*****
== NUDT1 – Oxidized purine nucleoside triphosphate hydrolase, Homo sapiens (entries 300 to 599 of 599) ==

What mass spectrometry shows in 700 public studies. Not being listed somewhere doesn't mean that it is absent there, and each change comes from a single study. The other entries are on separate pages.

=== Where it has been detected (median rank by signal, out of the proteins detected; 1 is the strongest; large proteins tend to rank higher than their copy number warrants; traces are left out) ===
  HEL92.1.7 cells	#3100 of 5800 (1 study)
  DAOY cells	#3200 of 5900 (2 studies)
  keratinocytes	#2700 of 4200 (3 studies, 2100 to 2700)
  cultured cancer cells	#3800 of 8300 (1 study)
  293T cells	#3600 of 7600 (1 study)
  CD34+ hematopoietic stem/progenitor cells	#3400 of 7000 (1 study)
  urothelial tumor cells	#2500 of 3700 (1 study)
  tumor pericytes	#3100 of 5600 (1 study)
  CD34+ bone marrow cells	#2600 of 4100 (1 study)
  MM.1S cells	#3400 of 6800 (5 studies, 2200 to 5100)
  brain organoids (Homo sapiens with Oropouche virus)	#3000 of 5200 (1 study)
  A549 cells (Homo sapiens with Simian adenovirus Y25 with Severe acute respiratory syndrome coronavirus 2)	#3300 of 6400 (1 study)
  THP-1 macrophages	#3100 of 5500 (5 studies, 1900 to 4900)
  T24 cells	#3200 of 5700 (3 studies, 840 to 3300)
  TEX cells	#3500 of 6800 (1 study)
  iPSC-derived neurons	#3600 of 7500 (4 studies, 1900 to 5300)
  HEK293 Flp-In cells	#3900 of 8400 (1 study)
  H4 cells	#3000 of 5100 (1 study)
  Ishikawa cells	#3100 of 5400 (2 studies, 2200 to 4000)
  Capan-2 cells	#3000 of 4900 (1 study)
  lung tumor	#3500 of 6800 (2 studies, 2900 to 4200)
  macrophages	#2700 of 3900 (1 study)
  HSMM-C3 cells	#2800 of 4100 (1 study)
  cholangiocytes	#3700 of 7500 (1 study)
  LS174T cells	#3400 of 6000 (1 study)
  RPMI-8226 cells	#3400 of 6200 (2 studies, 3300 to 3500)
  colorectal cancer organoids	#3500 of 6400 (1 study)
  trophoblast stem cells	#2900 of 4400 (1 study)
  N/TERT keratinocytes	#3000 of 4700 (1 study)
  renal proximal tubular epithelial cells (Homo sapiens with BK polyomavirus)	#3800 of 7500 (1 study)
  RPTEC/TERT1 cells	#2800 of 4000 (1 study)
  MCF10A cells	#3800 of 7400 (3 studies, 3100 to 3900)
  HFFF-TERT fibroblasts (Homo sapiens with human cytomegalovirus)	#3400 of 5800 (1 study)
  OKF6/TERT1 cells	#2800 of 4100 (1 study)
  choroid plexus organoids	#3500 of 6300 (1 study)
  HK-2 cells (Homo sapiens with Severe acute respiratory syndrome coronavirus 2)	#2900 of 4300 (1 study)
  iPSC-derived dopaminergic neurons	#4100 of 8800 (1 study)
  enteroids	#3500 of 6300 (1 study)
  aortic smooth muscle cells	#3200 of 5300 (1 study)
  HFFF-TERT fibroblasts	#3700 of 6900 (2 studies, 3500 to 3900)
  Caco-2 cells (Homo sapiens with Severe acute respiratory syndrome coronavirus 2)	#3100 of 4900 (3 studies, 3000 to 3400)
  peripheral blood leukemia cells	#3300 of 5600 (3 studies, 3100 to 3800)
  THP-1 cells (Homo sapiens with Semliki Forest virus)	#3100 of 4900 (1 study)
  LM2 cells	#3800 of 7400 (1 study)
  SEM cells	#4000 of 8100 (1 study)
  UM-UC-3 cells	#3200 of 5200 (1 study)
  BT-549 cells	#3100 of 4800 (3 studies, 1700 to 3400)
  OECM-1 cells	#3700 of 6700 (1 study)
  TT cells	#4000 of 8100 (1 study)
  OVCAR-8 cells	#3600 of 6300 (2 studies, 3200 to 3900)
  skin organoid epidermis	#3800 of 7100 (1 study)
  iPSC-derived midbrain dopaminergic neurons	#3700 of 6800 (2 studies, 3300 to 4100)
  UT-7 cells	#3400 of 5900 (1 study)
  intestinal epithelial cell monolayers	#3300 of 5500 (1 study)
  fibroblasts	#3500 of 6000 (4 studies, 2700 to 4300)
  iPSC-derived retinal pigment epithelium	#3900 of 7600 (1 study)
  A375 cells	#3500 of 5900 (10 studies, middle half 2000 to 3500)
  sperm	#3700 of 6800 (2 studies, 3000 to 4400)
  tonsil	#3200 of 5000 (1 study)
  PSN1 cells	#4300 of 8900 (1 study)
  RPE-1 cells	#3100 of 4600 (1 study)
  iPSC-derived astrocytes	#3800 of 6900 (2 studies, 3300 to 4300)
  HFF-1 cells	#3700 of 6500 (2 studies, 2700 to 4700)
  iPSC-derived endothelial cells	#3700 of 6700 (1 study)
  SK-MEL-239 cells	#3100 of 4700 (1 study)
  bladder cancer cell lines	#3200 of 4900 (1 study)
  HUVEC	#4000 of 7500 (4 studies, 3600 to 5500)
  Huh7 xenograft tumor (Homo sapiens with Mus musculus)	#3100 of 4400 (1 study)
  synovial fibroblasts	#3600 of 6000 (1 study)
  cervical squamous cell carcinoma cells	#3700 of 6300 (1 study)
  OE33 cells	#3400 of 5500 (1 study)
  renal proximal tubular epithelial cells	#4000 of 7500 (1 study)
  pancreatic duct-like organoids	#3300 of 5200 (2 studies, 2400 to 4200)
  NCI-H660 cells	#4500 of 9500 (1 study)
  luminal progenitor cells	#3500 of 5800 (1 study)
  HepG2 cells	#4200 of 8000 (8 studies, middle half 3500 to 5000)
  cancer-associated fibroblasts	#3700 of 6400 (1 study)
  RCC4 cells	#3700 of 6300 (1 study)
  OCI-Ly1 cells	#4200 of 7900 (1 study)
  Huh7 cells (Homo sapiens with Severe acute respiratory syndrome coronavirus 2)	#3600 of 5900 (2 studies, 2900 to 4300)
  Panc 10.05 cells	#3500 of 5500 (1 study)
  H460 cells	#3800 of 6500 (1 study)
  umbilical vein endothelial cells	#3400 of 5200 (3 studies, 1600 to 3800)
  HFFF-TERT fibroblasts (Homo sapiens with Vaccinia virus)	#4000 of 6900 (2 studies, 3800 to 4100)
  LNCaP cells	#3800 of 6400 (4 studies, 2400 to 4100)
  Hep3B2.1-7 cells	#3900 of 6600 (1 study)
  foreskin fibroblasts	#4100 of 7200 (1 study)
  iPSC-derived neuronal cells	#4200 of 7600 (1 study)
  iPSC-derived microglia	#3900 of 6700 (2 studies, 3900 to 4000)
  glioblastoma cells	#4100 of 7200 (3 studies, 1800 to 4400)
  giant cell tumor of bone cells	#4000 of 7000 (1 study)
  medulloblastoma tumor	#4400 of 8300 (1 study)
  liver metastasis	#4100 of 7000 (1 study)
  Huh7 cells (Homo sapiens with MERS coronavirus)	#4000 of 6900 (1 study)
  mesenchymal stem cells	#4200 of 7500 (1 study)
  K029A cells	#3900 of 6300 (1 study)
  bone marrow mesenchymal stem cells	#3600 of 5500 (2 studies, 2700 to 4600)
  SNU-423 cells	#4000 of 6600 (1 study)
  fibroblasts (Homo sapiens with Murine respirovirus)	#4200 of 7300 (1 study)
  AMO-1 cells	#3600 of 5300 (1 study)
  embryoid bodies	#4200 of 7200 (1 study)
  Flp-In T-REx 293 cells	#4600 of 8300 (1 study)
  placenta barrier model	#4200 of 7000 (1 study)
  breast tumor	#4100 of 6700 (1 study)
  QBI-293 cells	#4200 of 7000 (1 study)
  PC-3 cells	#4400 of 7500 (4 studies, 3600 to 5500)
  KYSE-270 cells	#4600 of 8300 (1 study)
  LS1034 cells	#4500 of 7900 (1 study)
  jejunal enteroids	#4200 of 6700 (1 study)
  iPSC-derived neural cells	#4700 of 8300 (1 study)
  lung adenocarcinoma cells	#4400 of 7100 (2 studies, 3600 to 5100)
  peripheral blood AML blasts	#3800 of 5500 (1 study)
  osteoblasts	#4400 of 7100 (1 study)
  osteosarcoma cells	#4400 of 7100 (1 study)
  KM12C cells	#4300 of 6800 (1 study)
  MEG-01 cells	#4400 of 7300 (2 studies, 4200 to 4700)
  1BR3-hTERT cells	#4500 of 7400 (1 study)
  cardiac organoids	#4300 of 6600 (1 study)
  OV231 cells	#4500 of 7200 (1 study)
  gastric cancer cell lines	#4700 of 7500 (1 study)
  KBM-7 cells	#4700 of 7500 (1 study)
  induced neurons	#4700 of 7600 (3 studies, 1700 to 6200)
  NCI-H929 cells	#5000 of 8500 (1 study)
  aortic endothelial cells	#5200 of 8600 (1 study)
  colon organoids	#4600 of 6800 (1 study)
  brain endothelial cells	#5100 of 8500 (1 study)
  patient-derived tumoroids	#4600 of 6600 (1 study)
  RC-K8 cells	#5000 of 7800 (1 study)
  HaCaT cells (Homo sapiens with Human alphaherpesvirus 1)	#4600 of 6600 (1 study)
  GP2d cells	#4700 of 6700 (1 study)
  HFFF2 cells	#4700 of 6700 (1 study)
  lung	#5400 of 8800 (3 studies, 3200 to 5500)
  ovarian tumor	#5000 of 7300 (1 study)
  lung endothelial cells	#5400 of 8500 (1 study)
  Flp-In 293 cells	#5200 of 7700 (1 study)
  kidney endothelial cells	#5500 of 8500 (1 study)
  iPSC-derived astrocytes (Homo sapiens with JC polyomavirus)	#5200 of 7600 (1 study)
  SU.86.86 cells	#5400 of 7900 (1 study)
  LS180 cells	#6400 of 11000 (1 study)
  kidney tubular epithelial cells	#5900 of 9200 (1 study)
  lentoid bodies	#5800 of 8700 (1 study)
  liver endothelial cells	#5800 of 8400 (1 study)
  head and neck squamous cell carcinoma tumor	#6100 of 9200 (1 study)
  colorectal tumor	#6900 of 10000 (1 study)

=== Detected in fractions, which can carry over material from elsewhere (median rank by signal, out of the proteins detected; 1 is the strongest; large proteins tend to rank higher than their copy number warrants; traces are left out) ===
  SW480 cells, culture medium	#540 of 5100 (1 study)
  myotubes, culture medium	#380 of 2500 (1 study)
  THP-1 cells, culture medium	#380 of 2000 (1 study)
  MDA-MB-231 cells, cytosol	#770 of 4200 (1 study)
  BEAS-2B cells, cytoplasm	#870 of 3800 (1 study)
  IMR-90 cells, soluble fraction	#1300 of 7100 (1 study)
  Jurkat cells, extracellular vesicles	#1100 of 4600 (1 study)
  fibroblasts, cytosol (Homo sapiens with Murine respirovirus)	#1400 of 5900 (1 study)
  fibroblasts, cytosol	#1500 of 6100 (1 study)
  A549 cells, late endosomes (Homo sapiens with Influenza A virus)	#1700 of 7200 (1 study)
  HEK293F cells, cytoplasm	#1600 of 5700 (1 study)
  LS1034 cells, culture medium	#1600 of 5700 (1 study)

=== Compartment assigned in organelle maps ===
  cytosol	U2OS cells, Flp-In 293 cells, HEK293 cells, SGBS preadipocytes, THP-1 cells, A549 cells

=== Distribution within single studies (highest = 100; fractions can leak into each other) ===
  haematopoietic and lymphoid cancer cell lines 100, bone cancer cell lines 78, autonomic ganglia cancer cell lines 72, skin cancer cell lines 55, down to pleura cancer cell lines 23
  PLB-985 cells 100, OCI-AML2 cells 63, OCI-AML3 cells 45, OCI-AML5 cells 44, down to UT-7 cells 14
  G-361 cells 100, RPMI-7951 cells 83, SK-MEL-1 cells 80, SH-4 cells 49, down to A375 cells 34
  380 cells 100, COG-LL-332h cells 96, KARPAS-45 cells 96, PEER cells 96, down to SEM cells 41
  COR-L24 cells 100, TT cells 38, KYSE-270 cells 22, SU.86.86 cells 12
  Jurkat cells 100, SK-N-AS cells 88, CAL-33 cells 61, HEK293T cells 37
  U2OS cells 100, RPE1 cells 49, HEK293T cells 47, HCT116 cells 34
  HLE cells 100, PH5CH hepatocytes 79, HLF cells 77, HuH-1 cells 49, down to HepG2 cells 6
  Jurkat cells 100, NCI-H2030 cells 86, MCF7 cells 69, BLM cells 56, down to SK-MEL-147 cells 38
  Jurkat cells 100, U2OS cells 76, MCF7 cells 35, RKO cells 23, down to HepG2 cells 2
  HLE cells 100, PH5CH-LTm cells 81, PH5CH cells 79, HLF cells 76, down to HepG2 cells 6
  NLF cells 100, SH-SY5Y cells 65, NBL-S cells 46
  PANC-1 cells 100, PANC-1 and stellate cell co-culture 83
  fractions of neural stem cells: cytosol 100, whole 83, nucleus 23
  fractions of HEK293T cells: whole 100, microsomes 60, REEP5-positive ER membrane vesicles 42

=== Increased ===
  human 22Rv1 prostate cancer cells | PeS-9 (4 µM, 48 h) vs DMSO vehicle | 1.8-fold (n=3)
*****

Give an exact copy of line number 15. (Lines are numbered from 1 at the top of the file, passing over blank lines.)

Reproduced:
  A549 cells (Homo sapiens with Simian adenovirus Y25 with Severe acute respiratory syndrome coronavirus 2)	#3300 of 6400 (1 study)